Illingworth RS et al (2010) Orphan CpG islands identify numerous conserved promoters in the mammalian genome. PLoS Genet 6(9):e1001134CrossRefPubMedCentralPubMedGoogle Scholar
  5. 5.
    Lorincz MC et al (2004) Intragenic DNA methylation alters chromatin structure and elongation efficiency in mammalian cells. Nat Struct Mol Biol 11(11):1068–1075CrossRefPubMedGoogle Scholar
  6. 6.
    Cokus SJ et al (2008) Shotgun bisulphite sequencing of the Arabidopsis genome reveals DNA methylation patterning. Nature 452(7184):215–219CrossRefPubMedCentralPubMedGoogle Scholar
  7. 7.
    Rauch TA et al (2009) A human B cell methylome at 100-base pair resolution. Proc Natl Acad Sci U S A 106(3):671–678CrossRefPubMedCentralPubMedGoogle Scholar
  8. 8.
    Sandoval J et al (2011) Validation of a DNA methylation microarray for 450,000 CpG sites in the human genome. Epigenetics 6(6):692–702CrossRefPubMedGoogle Scholar
  9. 9.
    Teschendorff AE et al (2013) A beta-mixture quantile normalization method for correcting probe design bias in Illumina Infinium 450 k DNA methylation data. Bioinformatics 29(2):189–196CrossRefPubMedCentralPubMedGoogle Scholar
  10. 10.
    Roessler J et al (2012) Quantitative cross-validation and content analysis of the 450 k DNA methylation array from Illumina Inc. BMC Res Notes 5:210CrossRefPubMedCentralPubMedGoogle Scholar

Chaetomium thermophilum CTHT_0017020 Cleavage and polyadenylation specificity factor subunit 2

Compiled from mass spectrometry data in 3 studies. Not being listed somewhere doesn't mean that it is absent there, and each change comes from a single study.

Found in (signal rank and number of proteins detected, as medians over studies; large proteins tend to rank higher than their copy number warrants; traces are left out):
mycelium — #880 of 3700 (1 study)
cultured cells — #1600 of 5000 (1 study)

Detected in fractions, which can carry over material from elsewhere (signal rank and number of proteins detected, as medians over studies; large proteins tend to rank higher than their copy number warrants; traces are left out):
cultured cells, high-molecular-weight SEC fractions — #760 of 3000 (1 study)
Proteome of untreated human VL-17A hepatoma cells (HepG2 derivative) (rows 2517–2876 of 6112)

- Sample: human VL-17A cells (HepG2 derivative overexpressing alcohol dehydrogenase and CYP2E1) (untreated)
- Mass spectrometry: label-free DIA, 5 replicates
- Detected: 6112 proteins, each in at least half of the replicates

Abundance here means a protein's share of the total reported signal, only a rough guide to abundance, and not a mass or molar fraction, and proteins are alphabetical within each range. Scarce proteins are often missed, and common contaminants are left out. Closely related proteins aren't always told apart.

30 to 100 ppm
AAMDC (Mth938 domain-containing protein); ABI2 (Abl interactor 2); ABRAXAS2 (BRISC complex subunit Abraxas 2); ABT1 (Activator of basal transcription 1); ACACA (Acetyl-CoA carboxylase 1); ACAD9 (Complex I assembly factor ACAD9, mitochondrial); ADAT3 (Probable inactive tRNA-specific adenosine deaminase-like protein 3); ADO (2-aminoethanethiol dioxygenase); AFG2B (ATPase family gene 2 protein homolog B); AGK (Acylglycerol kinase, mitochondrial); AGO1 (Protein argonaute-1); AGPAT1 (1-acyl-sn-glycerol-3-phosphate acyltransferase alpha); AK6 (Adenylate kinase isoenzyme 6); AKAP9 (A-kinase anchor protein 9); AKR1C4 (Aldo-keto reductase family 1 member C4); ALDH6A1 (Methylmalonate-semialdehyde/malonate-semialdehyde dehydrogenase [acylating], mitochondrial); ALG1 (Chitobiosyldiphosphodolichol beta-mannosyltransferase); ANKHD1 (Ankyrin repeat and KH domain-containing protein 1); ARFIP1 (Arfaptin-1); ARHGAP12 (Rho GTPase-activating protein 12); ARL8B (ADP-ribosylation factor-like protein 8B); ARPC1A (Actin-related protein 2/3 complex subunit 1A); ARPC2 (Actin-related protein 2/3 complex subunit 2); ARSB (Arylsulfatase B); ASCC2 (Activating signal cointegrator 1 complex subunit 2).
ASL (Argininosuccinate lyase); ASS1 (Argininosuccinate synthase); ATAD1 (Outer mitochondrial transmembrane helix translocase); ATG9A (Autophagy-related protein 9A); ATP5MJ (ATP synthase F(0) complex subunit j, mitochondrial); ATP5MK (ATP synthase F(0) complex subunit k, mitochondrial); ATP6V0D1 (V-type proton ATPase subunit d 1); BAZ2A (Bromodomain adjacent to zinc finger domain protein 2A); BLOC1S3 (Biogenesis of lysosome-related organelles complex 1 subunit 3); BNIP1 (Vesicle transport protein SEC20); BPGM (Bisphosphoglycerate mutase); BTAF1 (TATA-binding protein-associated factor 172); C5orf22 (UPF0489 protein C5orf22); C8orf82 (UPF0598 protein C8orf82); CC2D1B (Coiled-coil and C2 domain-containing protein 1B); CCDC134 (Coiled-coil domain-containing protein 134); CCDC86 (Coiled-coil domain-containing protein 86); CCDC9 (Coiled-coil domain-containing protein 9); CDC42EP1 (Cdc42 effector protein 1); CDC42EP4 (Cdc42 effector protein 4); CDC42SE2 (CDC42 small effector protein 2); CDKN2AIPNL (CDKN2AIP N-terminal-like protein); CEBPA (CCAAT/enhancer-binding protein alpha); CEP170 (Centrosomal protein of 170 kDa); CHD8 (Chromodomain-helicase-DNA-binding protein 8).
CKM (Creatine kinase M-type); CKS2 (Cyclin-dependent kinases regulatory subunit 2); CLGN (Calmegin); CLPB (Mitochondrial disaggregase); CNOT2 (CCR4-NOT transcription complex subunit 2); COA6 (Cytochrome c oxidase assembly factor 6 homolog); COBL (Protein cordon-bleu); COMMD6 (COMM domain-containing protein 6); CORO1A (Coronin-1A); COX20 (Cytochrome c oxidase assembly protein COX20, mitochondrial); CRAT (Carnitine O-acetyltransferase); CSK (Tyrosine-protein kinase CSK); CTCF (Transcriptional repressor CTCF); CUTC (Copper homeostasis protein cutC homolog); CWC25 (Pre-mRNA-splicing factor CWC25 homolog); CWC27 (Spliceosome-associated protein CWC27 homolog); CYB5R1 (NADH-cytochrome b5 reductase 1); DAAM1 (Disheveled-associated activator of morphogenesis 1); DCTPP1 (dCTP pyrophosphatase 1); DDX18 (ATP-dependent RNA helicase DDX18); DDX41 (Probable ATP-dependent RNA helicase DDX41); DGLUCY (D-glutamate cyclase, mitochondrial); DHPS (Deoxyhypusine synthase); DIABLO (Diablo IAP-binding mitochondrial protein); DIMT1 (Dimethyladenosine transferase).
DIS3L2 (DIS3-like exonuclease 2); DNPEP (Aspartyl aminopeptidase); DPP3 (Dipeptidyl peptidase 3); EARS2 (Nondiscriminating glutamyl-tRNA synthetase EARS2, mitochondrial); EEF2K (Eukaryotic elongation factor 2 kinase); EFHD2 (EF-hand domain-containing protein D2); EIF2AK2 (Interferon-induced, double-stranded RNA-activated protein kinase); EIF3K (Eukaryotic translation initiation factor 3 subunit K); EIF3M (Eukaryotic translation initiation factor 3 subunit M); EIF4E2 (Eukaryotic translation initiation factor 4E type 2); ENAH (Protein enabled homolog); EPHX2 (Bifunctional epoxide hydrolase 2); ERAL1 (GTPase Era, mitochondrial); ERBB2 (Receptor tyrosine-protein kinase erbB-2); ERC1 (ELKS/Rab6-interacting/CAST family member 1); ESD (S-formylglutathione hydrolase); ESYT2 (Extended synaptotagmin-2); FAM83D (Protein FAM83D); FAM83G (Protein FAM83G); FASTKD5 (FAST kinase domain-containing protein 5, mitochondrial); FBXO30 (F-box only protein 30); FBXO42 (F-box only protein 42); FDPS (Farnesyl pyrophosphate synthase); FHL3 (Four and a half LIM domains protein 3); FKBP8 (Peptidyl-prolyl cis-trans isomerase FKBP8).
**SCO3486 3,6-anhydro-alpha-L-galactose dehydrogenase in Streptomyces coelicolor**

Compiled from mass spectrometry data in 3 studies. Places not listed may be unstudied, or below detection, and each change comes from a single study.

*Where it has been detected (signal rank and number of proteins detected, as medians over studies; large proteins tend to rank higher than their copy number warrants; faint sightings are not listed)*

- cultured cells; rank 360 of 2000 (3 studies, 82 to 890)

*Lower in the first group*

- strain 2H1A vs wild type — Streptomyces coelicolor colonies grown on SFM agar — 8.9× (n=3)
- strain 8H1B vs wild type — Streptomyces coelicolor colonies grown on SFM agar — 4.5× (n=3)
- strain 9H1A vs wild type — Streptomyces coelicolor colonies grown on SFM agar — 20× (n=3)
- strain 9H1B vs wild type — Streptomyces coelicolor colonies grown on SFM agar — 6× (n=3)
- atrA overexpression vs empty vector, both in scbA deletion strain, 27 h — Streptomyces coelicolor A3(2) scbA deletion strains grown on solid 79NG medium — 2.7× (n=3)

11. 11.
    Dedeurwaerder S et al (2011) Evaluation of the Infinium Methylation 450 K technology. Epigenomics 3(6):771–784CrossRefPubMedGoogle Scholar
  12. 12.
    Touleimat N, Tost J (2012) Complete pipeline for Infinium((R)) Human Methylation 450 K BeadChip data processing using subset quantile normalization for accurate DNA methylation estimation. Epigenomics 4(3):325–341CrossRefPubMedGoogle Scholar
  13. 13.
    Maksimovic J, Gordon L, Oshlack A (2012) SWAN: subset-quantile within array normalization for illumina infinium HumanMethylation450 BeadChips. Genome Biol 13(6):R44CrossRefPubMedCentralPubMedGoogle Scholar
  14. 14.
    Zhang X, Mu W, Zhang W (2012) On the analysis of the Illumina 450 k array data: probes ambiguously mapped to the human genome. Front Genet 3:73PubMedCentralPubMedGoogle Scholar
  15. 15.
    Langmead B, Salzberg SL (2012) Fast gapped-read alignment with Bowtie 2. Nat Methods 9(4):357–359CrossRefPubMedCentralPubMedGoogle Scholar
  16. 16.
    Du P, Kibbe WA, Lin SM (2008) lumi: a pipeline for processing Illumina microarray. Bioinformatics 24(13):1547–1548CrossRefPubMedGoogle Scholar